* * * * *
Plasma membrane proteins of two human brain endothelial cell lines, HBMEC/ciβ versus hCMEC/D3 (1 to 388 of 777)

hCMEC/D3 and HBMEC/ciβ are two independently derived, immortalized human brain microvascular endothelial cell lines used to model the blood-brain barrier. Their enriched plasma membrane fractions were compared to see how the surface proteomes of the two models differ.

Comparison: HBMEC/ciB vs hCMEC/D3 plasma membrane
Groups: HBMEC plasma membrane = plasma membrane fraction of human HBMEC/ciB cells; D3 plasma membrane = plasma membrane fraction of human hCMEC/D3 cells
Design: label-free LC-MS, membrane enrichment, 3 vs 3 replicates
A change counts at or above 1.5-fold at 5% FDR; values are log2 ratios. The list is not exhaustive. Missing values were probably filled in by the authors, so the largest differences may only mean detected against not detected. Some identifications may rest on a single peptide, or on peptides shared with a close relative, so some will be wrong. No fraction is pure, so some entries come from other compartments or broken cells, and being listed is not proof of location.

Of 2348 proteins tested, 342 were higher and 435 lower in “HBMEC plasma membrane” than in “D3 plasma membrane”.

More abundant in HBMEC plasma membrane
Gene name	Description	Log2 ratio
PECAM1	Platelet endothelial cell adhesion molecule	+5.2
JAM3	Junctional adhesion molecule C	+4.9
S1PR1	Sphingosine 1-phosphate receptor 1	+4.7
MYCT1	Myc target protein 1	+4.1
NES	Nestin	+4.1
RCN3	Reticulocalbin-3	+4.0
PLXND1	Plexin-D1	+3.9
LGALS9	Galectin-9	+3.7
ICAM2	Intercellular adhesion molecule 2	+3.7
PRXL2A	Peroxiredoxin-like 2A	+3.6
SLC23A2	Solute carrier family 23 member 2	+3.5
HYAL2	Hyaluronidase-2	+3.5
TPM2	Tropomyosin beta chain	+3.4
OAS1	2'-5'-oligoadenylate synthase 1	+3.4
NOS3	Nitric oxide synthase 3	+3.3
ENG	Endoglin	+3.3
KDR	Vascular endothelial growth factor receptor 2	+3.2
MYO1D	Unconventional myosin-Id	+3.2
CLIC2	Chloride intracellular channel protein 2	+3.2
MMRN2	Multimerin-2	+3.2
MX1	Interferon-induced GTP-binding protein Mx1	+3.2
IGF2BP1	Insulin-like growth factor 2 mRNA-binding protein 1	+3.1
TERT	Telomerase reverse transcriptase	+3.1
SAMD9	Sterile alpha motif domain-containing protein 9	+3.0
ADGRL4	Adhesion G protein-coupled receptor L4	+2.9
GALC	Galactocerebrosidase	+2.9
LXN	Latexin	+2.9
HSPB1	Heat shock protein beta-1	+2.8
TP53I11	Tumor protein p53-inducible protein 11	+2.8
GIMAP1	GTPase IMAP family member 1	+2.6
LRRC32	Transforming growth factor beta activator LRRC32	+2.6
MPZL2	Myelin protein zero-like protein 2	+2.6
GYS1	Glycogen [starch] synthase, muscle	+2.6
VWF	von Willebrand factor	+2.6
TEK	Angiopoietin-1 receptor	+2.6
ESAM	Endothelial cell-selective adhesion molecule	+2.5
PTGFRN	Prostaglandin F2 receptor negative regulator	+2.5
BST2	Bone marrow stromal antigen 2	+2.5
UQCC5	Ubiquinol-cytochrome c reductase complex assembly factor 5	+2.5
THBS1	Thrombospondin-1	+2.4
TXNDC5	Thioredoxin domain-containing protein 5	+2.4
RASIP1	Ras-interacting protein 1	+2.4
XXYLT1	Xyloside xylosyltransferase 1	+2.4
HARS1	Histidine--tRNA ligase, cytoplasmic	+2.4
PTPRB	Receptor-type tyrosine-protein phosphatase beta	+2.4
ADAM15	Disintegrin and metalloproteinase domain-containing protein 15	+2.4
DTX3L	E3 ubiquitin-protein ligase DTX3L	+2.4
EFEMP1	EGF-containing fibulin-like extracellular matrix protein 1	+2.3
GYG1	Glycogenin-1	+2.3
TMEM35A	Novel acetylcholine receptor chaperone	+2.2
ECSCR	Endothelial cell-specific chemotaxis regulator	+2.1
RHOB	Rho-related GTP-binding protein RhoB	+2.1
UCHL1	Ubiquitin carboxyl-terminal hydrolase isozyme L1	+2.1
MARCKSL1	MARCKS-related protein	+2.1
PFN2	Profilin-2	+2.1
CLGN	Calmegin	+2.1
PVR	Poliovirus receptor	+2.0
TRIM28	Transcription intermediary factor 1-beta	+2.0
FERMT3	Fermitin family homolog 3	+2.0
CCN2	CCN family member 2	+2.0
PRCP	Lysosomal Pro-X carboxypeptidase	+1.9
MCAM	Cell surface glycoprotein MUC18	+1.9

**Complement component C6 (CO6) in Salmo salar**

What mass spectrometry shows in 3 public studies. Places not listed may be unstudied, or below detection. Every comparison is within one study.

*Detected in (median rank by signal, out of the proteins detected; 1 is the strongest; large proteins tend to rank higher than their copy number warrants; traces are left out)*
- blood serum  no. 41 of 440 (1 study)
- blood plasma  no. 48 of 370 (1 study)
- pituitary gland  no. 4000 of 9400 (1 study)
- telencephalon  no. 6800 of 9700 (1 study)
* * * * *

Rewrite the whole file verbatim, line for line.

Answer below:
Plasma membrane proteins of two human brain endothelial cell lines, HBMEC/ciβ versus hCMEC/D3 (1 to 388 of 777)

hCMEC/D3 and HBMEC/ciβ are two independently derived, immortalized human brain microvascular endothelial cell lines used to model the blood-brain barrier. Their enriched plasma membrane fractions were compared to see how the surface proteomes of the two models differ.

Comparison: HBMEC/ciB vs hCMEC/D3 plasma membrane
Groups: HBMEC plasma membrane = plasma membrane fraction of human HBMEC/ciB cells; D3 plasma membrane = plasma membrane fraction of human hCMEC/D3 cells
Design: label-free LC-MS, membrane enrichment, 3 vs 3 replicates
A change counts at or above 1.5-fold at 5% FDR; values are log2 ratios. The list is not exhaustive. Missing values were probably filled in by the authors, so the largest differences may only mean detected against not detected. Some identifications may rest on a single peptide, or on peptides shared with a close relative, so some will be wrong. No fraction is pure, so some entries come from other compartments or broken cells, and being listed is not proof of location.

Of 2348 proteins tested, 342 were higher and 435 lower in “HBMEC plasma membrane” than in “D3 plasma membrane”.

More abundant in HBMEC plasma membrane
Gene name	Description	Log2 ratio
PECAM1	Platelet endothelial cell adhesion molecule	+5.2
JAM3	Junctional adhesion molecule C	+4.9
S1PR1	Sphingosine 1-phosphate receptor 1	+4.7
MYCT1	Myc target protein 1	+4.1
NES	Nestin	+4.1
RCN3	Reticulocalbin-3	+4.0
PLXND1	Plexin-D1	+3.9
LGALS9	Galectin-9	+3.7
ICAM2	Intercellular adhesion molecule 2	+3.7
PRXL2A	Peroxiredoxin-like 2A	+3.6
SLC23A2	Solute carrier family 23 member 2	+3.5
HYAL2	Hyaluronidase-2	+3.5
TPM2	Tropomyosin beta chain	+3.4
OAS1	2'-5'-oligoadenylate synthase 1	+3.4
NOS3	Nitric oxide synthase 3	+3.3
ENG	Endoglin	+3.3
KDR	Vascular endothelial growth factor receptor 2	+3.2
MYO1D	Unconventional myosin-Id	+3.2
CLIC2	Chloride intracellular channel protein 2	+3.2
MMRN2	Multimerin-2	+3.2
MX1	Interferon-induced GTP-binding protein Mx1	+3.2
IGF2BP1	Insulin-like growth factor 2 mRNA-binding protein 1	+3.1
TERT	Telomerase reverse transcriptase	+3.1
SAMD9	Sterile alpha motif domain-containing protein 9	+3.0
ADGRL4	Adhesion G protein-coupled receptor L4	+2.9
GALC	Galactocerebrosidase	+2.9
LXN	Latexin	+2.9
HSPB1	Heat shock protein beta-1	+2.8
TP53I11	Tumor protein p53-inducible protein 11	+2.8
GIMAP1	GTPase IMAP family member 1	+2.6
LRRC32	Transforming growth factor beta activator LRRC32	+2.6
MPZL2	Myelin protein zero-like protein 2	+2.6
GYS1	Glycogen [starch] synthase, muscle	+2.6
VWF	von Willebrand factor	+2.6
TEK	Angiopoietin-1 receptor	+2.6
ESAM	Endothelial cell-selective adhesion molecule	+2.5
PTGFRN	Prostaglandin F2 receptor negative regulator	+2.5
BST2	Bone marrow stromal antigen 2	+2.5
UQCC5	Ubiquinol-cytochrome c reductase complex assembly factor 5	+2.5
THBS1	Thrombospondin-1	+2.4
TXNDC5	Thioredoxin domain-containing protein 5	+2.4
RASIP1	Ras-interacting protein 1	+2.4
XXYLT1	Xyloside xylosyltransferase 1	+2.4
HARS1	Histidine--tRNA ligase, cytoplasmic	+2.4
PTPRB	Receptor-type tyrosine-protein phosphatase beta	+2.4
ADAM15	Disintegrin and metalloproteinase domain-containing protein 15	+2.4
DTX3L	E3 ubiquitin-protein ligase DTX3L	+2.4
EFEMP1	EGF-containing fibulin-like extracellular matrix protein 1	+2.3
GYG1	Glycogenin-1	+2.3
TMEM35A	Novel acetylcholine receptor chaperone	+2.2
ECSCR	Endothelial cell-specific chemotaxis regulator	+2.1
RHOB	Rho-related GTP-binding protein RhoB	+2.1
UCHL1	Ubiquitin carboxyl-terminal hydrolase isozyme L1	+2.1
MARCKSL1	MARCKS-related protein	+2.1
PFN2	Profilin-2	+2.1
CLGN	Calmegin	+2.1
PVR	Poliovirus receptor	+2.0
TRIM28	Transcription intermediary factor 1-beta	+2.0
FERMT3	Fermitin family homolog 3	+2.0
CCN2	CCN family member 2	+2.0
PRCP	Lysosomal Pro-X carboxypeptidase	+1.9
MCAM	Cell surface glycoprotein MUC18	+1.9

**Complement component C6 (CO6) in Salmo salar**

What mass spectrometry shows in 3 public studies. Places not listed may be unstudied, or below detection. Every comparison is within one study.

*Detected in (median rank by signal, out of the proteins detected; 1 is the strongest; large proteins tend to rank higher than their copy number warrants; traces are left out)*
- blood serum  no. 41 of 440 (1 study)
- blood plasma  no. 48 of 370 (1 study)
- pituitary gland  no. 4000 of 9400 (1 study)
- telencephalon  no. 6800 of 9700 (1 study)